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Berkeley law dean caught telling class he’d lie in deposition now says he was joking

Video of prominent Berkeley Law Dean Erwin Chemerinsky telling his class during a lecture he’d lie in a deposition now says he was totally joking, and his class knows it.

In late June, a short video of Chemerinsky was posted on social media in which he said to students: “I’ll give you an example from our law school, but if ever I’m deposed, I’m going to deny I said this to you. When we do faculty hiring, we’re quite conscious that diversity is important to us, and we say diversity is important, it’s fine to say that.”

The video was posted by popular conservative scholar and activist Christopher Rufo under the wording: “Berkeley Law School dean Erwin Chemerinsky explains how he has secretly enacted a policy of racial discrimination in faculty hiring—which is illegal in California.”

The video quickly went viral and has been viewed more than 3 million times, prompting nationwide headlines and much criticism.

Chemerinsky, in a July 11 email to The College Fix, said he was not serious.

“My comment about being deposed was a light-hearted comment to my students about my expectation that it was a private conversation in the classroom. I, of course, would always tell the truth in a deposition and I am sure my students knew that,” he said.

Chemerinsky said the video excerpt is from a recording taken of a constitutional law class in the spring semester.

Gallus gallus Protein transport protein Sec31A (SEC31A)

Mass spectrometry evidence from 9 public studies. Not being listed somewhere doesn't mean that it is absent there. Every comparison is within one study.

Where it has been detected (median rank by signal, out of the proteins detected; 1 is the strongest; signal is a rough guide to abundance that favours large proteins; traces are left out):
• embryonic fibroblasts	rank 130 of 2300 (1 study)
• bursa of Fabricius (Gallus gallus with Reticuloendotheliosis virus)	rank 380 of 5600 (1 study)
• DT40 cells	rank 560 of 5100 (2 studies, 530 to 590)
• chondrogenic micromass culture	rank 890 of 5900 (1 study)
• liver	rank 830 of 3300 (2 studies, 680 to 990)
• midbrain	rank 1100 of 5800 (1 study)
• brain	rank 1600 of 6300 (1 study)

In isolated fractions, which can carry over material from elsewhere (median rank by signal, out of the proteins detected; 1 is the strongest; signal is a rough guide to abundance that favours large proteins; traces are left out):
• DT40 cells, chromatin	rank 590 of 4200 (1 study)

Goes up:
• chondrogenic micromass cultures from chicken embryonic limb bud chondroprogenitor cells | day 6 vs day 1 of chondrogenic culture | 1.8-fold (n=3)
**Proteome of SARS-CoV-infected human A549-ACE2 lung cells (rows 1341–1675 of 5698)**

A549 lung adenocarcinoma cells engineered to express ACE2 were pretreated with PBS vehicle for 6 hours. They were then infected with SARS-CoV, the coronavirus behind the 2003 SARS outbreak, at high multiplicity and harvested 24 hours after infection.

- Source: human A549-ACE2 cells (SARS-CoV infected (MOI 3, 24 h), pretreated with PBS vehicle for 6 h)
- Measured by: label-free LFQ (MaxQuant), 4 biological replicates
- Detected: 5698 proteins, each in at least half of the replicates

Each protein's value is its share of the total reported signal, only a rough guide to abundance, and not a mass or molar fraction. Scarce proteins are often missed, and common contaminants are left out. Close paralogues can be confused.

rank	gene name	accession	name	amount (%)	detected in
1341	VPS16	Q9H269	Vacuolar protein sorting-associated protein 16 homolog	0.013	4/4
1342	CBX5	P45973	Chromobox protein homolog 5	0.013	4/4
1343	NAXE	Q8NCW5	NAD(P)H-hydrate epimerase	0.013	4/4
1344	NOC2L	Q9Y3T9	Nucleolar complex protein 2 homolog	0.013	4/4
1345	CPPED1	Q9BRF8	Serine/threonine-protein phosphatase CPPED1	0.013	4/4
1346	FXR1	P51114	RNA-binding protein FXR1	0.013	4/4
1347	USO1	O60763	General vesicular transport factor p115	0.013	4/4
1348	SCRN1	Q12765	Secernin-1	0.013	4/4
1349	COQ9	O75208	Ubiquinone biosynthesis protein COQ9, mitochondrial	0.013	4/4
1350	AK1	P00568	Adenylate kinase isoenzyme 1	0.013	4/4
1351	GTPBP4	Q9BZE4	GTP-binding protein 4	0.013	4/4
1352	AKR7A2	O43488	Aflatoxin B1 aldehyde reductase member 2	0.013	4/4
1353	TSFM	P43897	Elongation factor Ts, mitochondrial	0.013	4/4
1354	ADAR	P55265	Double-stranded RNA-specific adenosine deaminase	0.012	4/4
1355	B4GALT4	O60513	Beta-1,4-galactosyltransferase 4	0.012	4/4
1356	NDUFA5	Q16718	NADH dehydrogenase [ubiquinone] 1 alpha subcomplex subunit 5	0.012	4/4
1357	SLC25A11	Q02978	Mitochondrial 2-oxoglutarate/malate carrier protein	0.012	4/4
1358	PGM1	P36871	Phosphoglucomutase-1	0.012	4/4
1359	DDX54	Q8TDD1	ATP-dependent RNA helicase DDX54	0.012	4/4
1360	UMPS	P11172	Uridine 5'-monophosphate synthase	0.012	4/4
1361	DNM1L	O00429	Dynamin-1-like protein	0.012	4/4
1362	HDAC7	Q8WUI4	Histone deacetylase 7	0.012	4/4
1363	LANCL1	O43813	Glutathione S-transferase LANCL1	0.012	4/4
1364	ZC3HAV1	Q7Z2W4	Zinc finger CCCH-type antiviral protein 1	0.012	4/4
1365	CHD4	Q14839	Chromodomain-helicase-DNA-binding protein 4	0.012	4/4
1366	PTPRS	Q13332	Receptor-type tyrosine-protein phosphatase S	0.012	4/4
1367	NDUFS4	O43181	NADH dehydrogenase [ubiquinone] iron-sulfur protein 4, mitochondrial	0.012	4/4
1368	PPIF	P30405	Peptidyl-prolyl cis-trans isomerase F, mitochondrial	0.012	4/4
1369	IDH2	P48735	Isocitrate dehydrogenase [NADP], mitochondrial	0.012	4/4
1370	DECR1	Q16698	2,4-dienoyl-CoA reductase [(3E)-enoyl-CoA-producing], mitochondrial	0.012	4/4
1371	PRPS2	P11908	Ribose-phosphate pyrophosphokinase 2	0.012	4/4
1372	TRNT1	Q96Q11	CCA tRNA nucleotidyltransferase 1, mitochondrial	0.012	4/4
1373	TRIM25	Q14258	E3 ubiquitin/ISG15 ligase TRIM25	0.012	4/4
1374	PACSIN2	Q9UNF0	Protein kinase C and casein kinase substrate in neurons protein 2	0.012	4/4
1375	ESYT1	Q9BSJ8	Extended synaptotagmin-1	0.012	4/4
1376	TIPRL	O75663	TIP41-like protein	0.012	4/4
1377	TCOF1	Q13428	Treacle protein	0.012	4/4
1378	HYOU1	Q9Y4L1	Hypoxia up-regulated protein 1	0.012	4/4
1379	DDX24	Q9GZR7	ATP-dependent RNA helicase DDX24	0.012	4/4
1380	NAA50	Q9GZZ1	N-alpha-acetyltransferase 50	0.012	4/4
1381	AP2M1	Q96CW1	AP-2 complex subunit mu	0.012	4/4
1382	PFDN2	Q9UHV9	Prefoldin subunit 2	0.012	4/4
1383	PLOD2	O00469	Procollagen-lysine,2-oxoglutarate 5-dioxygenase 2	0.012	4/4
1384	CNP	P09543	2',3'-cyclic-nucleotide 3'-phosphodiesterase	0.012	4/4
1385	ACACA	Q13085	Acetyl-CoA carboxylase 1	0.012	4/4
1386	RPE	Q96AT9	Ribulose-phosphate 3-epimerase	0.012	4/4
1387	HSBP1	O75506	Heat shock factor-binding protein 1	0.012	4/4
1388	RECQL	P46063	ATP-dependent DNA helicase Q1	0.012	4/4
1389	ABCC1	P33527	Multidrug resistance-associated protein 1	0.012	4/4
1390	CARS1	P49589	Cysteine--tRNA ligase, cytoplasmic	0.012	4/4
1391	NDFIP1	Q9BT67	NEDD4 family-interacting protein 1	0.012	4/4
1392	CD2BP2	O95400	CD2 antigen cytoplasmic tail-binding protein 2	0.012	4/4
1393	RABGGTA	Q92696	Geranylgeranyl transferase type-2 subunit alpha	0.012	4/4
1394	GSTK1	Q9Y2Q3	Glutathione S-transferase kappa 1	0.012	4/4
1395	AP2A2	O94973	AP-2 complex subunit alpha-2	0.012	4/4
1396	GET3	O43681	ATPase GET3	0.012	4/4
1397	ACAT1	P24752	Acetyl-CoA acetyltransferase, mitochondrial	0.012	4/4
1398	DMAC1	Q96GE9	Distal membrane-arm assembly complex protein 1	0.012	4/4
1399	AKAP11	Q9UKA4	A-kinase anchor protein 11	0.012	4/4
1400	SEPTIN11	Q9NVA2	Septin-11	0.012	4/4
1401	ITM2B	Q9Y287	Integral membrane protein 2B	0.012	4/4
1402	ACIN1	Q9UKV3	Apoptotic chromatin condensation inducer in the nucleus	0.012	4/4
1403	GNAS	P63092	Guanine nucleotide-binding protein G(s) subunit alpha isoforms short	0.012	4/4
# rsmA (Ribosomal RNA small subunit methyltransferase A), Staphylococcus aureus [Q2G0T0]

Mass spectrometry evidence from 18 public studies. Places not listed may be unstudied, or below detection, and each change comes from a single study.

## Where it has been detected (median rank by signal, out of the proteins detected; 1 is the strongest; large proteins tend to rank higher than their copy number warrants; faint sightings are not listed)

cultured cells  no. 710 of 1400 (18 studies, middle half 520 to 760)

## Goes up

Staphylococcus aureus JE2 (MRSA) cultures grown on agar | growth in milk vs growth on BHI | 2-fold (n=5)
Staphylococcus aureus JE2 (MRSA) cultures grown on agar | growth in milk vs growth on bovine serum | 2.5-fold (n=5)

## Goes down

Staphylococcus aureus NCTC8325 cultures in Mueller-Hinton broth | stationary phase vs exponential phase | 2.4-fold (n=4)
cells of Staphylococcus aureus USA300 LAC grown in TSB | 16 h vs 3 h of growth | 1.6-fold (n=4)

Part of the controversy surrounding the video centered on what Chemerinsky said regarding diversity hiring, as Proposition 209 eliminated affirmative action in California in 1996, and voters reiterated that position in 2020 when they rejected an attempt to repeal the law.

In the video, the dean tells his students he is “very careful when we have a faculty appointments committee meeting.”

“Anytime somebody says, ‘We should really prefer this candidate or this candidate because this person would add diversity.’ Don’t say that. You can think it, you can vote it, but our discussions are not privileged, so don’t ever articulate that that’s what you’re doing.”

Chemerinsky addressed those comments as well in his email to The Fix.

“It was a recording of a part of a class discussion,” he said via email. “As per existing California law, the Berkeley Law School cannot and does not consider race in any of its hiring and admissions decisions. Those who were actually in the classroom and heard the entirety of my remarks—not one, isolated portion—fully understood that.”

He added that “Berkeley Law does not consider race in any of its hiring or admissions decisions.”

College Fix student reporter Aidan Mays contributed to this report.

MORE: Affirmative action made no difference to many it claimed to help

IMAGE: YouTube screenshot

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